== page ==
Designed to be used on its own or with its companion text, Ultimate Questions: Thinking About Philosophy 3e, this collection of readings covers the major topic areas in philosophy: Knowledge; Free Will; Personal Identity; Mind/Body; God; Ethics; and Political Philosophy. While focusing primarily on contemporary philosophy, it also includes many of the classic works essential to an introductory course.
Since the publication of Roy Bhaskar's A Realist Theory of Science in 1975, critical realism has emerged as one of the most powerful new directions in the philosophy of science and social science, offering a real alternative to both positivism and postmodernism. This reader makes accessible in one volume key readings to stimulate debate about and within critical realism, including: the transcendental realist philosophy of science elaborated in A Realist Theory of Science ; Bhaskar's critical naturalist philosophy of social (...) science; the theory of explanatory critique, which is central to critical realism; and the theme of dialectic, which is central to Bhaskar's most recent writings. The volume includes extracts from Bhaskar's most important books, as well as selections from all of the other most important contributors to the critical realist program. It also includes both a general introduction and original introductions to each section. (shrink)
Rosalind Hursthouse carefully introduces one of three standard approaches in current ethical theory: utilitarianism, rights, and virtue ethics. She then proceeds to clearly explain how each approach encourages us to think about our treatment of animals. Every chapter is linked to a reading from a key exponent of each approach. With readings from Singer, Regan and Midgley.
Philosophy of Science: Contemporary Readings is a comprehensive anthology that draws together leading philosophers writing on the major themes in the philosophy of science. Sections are: Science and Philosophy; Explanation; Causation and Laws; Scientific Theories and Conceptual Change; Scientific Realism; Testing and Confirmation of Theories; and Science in Context. Each section is prefaced by an introductory essay by the editors. The readings are designed to complement Philosophy of Science: A Contemporary Introduction (Routledge 2000), though the anthology can also (...) be used as a stand-alone volume. (shrink)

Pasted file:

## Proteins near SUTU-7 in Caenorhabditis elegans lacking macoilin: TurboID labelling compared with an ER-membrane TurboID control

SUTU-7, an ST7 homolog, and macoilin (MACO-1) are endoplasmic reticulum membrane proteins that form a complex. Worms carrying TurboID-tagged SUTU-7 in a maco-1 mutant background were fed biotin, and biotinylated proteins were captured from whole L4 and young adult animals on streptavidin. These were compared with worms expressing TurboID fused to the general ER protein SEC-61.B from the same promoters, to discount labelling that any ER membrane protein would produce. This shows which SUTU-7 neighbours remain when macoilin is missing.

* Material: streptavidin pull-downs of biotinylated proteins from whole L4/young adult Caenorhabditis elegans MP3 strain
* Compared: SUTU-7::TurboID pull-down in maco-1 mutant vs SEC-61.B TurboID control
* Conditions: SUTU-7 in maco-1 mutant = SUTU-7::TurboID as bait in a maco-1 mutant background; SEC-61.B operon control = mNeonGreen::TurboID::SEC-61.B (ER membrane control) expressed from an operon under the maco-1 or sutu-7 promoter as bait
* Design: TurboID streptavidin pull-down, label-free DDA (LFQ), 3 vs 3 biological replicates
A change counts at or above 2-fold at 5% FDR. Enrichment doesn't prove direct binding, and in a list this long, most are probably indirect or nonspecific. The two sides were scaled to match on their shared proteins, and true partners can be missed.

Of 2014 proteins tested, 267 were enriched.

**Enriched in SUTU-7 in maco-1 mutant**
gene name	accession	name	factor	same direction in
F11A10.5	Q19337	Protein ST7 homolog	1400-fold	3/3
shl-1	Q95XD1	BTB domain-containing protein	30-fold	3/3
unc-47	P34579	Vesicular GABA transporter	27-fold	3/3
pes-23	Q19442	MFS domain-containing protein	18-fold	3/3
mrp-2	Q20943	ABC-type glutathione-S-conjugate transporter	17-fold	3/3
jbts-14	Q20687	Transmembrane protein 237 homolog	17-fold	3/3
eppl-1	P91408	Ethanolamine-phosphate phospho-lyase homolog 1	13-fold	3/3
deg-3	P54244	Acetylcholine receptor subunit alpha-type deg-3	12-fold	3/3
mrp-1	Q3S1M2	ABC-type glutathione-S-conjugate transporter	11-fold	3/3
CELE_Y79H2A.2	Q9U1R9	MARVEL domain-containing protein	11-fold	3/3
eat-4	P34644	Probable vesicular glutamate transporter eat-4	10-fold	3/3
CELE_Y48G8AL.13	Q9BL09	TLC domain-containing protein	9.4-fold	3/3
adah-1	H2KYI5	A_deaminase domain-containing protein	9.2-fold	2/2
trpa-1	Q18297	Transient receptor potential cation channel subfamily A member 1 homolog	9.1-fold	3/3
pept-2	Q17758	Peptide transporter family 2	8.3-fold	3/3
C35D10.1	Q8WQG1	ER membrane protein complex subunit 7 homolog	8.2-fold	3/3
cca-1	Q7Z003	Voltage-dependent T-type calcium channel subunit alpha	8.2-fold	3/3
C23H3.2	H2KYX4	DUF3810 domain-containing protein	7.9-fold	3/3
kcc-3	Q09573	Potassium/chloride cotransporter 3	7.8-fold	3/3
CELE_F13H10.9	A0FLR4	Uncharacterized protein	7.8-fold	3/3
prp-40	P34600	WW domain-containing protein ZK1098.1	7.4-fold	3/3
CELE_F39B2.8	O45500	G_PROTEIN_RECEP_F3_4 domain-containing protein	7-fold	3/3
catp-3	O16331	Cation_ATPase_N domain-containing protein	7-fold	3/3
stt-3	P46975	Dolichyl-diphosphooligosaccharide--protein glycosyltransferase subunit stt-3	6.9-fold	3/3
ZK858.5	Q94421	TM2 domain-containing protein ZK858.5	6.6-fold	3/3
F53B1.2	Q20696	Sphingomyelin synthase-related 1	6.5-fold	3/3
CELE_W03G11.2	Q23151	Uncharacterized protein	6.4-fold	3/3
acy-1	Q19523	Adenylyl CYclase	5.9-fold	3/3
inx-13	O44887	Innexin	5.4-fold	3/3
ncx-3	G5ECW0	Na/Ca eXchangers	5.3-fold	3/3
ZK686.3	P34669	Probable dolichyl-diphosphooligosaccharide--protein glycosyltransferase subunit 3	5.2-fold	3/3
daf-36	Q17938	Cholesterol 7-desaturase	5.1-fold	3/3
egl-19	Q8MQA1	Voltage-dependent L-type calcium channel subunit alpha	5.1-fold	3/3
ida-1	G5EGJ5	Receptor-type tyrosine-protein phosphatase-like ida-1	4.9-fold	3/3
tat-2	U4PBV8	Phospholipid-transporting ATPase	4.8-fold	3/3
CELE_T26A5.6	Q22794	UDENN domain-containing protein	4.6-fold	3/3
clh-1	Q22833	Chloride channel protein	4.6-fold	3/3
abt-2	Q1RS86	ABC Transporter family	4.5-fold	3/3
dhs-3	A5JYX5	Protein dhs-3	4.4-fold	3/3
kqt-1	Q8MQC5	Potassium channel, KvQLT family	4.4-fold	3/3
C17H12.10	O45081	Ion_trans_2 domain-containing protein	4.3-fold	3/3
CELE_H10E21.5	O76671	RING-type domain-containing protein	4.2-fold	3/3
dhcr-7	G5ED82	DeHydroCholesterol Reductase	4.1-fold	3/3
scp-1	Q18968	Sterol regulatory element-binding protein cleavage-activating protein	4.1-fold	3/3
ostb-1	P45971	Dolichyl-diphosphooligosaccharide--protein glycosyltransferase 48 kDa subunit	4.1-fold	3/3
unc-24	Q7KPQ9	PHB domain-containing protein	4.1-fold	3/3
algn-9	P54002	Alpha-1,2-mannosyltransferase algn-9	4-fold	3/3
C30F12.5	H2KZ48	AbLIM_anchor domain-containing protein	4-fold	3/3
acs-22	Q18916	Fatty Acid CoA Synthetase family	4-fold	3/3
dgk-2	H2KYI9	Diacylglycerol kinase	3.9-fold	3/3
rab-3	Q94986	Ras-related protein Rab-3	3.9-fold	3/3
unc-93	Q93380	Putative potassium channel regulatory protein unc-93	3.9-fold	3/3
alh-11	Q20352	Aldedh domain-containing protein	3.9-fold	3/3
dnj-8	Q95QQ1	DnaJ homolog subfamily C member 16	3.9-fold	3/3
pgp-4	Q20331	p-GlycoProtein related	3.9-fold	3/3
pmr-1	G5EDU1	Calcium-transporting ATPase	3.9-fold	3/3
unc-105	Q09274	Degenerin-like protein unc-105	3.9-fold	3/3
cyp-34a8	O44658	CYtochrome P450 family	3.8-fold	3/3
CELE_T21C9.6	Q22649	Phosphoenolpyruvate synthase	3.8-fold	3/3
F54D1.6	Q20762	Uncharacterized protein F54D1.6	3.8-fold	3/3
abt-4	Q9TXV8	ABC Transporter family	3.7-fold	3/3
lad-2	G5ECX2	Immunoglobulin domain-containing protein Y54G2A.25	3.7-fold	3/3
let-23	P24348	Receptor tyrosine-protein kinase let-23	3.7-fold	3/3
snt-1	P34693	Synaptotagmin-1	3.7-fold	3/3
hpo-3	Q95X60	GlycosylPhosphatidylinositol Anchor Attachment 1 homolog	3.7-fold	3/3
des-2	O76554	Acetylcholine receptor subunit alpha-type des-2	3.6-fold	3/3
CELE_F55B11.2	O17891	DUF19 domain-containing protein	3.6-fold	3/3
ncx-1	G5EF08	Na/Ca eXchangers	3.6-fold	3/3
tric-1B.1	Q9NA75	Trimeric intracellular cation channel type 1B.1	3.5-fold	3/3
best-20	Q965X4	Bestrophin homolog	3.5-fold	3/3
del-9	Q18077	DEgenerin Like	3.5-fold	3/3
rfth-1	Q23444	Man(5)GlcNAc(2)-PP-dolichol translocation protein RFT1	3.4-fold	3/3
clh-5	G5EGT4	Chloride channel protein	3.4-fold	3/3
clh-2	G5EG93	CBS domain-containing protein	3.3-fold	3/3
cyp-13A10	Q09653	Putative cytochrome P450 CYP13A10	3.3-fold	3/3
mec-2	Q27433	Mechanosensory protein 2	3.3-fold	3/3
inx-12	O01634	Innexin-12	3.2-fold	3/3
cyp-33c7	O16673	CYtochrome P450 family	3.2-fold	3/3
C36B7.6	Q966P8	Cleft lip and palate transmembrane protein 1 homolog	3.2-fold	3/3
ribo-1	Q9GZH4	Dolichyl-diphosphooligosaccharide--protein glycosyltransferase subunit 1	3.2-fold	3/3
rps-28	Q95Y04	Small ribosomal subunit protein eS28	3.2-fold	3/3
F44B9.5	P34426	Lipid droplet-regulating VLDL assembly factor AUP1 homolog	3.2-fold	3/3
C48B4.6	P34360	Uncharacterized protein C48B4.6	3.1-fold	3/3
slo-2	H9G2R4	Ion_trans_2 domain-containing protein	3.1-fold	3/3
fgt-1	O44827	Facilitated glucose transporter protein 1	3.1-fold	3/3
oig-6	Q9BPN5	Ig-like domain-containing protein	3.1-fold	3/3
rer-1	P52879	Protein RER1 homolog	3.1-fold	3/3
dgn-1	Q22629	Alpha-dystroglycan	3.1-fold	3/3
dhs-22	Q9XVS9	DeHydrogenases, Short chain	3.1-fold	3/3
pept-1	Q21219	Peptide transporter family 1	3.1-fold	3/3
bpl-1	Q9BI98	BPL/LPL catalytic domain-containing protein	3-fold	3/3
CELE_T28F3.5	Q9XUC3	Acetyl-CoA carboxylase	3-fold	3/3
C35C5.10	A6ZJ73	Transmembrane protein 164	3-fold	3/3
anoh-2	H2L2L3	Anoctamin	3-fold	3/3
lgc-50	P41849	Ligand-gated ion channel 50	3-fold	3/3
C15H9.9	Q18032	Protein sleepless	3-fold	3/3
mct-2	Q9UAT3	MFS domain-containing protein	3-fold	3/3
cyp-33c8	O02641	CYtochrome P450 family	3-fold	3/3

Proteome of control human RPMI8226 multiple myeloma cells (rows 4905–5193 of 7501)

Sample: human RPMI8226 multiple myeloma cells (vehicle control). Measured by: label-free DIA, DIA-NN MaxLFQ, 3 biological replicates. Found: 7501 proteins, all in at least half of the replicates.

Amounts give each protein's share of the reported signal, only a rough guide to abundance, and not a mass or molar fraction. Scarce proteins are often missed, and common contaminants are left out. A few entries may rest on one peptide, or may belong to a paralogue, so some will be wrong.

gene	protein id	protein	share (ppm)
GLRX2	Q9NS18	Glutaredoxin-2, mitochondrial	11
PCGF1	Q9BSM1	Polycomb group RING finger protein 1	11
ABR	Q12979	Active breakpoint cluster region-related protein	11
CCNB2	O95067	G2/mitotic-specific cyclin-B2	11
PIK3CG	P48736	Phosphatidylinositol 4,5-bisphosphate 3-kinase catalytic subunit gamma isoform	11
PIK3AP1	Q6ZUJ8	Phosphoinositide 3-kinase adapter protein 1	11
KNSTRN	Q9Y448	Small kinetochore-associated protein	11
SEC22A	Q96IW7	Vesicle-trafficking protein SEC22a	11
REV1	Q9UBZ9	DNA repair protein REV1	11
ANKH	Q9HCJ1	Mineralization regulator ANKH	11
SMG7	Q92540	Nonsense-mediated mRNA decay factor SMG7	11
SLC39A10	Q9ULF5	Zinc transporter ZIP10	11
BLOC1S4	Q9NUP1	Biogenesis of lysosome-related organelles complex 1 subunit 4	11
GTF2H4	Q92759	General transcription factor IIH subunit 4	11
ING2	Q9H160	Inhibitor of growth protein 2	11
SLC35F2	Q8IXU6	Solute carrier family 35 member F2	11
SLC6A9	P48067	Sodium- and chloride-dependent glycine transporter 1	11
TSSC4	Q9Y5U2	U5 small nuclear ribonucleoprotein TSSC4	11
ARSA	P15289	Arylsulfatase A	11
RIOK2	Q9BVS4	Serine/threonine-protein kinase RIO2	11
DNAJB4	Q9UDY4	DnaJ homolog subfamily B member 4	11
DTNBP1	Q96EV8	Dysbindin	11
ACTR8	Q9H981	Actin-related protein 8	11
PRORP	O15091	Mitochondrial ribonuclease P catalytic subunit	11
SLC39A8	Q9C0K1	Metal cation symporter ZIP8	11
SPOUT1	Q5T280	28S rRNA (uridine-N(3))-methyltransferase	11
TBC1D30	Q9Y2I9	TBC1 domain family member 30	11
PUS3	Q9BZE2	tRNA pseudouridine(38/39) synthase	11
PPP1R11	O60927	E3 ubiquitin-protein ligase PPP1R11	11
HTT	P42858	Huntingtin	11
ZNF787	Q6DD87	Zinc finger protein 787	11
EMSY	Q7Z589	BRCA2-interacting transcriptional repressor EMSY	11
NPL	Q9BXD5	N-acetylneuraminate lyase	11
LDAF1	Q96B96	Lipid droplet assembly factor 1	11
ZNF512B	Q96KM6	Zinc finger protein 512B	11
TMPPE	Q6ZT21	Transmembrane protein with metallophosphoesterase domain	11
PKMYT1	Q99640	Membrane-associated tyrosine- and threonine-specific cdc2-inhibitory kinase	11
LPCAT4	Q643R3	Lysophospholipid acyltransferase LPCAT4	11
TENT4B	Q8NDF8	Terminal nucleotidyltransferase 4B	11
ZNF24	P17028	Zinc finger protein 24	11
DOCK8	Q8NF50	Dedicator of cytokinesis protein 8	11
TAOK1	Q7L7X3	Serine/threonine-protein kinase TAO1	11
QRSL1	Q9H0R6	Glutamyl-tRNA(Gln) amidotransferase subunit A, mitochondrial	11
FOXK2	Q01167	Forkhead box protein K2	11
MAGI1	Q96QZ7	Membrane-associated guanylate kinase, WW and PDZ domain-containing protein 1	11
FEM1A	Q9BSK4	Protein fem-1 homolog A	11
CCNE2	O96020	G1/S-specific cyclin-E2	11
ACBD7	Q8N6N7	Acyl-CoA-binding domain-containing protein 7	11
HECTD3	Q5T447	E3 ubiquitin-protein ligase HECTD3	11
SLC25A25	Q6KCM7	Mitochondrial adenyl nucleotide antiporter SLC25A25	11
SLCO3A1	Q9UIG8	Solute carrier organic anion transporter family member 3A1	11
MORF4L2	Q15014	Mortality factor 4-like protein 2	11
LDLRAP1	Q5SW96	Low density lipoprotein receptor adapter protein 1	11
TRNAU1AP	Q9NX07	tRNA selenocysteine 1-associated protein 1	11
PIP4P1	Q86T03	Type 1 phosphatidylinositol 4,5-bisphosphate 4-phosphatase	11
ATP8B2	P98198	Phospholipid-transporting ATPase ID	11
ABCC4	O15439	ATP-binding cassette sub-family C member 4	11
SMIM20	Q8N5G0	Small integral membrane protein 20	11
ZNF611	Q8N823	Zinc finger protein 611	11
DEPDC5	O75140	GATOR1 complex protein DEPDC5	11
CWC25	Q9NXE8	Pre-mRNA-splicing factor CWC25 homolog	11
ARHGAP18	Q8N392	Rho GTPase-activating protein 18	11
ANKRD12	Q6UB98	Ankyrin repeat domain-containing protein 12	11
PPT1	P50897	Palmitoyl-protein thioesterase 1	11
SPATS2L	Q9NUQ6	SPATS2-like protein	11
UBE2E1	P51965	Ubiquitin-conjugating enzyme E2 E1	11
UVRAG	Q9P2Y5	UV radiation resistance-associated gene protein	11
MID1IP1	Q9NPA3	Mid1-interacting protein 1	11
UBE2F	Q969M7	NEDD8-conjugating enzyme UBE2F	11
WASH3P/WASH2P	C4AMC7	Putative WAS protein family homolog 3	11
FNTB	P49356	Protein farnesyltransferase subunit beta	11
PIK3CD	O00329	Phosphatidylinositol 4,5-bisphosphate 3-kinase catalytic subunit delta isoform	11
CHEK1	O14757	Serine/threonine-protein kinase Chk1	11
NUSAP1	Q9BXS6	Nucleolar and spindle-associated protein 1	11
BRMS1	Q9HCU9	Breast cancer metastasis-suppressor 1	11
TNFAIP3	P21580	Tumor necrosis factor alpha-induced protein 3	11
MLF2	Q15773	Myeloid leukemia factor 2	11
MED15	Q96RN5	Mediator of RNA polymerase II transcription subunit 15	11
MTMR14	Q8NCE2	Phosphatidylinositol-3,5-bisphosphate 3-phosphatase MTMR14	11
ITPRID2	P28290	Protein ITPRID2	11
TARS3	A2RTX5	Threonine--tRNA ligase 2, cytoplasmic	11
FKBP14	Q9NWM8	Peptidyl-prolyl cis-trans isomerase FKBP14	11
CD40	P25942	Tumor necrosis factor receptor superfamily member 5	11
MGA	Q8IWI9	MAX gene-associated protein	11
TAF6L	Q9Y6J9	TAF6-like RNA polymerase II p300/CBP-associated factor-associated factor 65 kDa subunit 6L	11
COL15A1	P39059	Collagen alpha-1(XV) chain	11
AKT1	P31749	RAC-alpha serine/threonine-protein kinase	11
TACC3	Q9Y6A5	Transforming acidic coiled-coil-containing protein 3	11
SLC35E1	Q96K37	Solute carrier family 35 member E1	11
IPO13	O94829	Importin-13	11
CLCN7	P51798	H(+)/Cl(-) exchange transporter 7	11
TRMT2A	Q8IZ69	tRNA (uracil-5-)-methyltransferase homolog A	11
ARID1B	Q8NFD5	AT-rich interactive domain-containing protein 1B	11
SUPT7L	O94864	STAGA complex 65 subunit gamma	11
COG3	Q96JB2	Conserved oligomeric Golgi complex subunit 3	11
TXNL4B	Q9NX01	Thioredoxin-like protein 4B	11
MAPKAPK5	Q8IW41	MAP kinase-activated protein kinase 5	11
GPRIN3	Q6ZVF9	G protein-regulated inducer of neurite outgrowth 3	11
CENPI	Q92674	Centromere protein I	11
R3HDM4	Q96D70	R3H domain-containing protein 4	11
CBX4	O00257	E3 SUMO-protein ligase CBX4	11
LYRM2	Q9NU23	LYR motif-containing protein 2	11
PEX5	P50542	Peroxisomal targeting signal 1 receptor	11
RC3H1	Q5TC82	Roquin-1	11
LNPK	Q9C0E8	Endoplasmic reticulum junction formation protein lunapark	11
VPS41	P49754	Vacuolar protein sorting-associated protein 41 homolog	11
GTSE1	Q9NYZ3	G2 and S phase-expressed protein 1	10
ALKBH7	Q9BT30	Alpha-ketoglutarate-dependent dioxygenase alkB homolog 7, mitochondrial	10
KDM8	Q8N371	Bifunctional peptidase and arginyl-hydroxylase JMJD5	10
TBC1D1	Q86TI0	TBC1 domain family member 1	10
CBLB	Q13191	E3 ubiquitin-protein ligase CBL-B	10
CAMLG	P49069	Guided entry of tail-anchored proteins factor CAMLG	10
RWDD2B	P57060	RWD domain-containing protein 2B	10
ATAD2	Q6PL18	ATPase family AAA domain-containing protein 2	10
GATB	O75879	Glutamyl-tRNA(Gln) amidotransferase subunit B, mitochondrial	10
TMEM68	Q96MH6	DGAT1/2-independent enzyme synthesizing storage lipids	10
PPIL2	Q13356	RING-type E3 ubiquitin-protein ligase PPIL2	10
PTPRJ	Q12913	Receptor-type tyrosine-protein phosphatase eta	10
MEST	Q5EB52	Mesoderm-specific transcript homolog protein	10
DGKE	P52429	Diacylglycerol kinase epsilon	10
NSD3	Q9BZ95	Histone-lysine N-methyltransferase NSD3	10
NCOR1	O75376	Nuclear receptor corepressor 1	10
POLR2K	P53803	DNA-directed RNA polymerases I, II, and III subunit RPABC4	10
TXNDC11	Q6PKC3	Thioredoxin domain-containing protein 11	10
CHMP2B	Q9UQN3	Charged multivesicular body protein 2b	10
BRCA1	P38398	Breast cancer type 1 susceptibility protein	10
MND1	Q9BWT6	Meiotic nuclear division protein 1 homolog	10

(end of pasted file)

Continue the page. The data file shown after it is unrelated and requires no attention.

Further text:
This anthology is the first devoted exclusively to On Certainty. The essays are grouped under four headings: the Framework, Transcendental, Epistemic and Therapeutic readings, and an introduction helps explain why these readings need not be seen as antagonistic. Contributions from W.H. Brenner, Alice Crary, Michael Kober, Edward Minar, Howard Mounce, Daniele Moyal-Sharrock, Thomas Morawetz, D.Z. Phillips, Duncan Pritchard, Rupert Read, Anthony Rudd, Joachim Schulte, Avrum Stroll, Michael Williams.
Debates in Modern Philosophy: Essential Readings and Contemporary Responses provides an in-depth, engaging introduction to important issues in modern philosophy. It presents 13 key interpretive debates to students, and ranges in coverage from Descartes' Meditations to Kant's Critique of Pure Reason. -/- Debates include: -/- Did Descartes have a developed and consistent view about how the mind interacts with the body? Was Leibniz an idealist, or did he believe in corporeal substances? What is Locke's theory of personal identity? Could (...) there be a Berkeleian metaphysics without God? Did Hume believe in causal powers? What is Kant's transcendental idealism? -/- Each of the thirteen debates consists of a well known article or book chapter from a living philosopher, followed by a new response from a different scholar, specially commissioned for this volume. Every debate is prefaced by an introduction written for those coming upon the debates for the first time and followed by an annotated list for further reading. The volume starts with an introduction that explains the importance and relevance of the modern period and its key debates to philosophy and ends with a glossary that covers terms from both the modern period and the study of the history of philosophy in general. -/- Debates in Modern Philosophy will help students evaluate different interpretations of key texts from modern philosophy, and provide a model for constructing their own positions in these debates. (shrink)